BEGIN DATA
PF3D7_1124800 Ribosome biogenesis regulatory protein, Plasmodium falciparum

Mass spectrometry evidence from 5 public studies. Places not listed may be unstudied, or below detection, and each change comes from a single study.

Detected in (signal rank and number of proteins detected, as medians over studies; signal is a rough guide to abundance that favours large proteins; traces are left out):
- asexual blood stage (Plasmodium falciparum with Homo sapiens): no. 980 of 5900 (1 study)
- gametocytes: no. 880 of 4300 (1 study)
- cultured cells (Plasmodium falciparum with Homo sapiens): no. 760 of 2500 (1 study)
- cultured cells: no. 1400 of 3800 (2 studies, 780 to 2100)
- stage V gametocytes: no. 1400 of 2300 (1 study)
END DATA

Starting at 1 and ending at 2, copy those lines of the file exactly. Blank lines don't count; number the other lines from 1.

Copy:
PF3D7_1124800 Ribosome biogenesis regulatory protein, Plasmodium falciparum

Mass spectrometry evidence from 5 public studies. Places not listed may be unstudied, or below detection, and each change comes from a single study.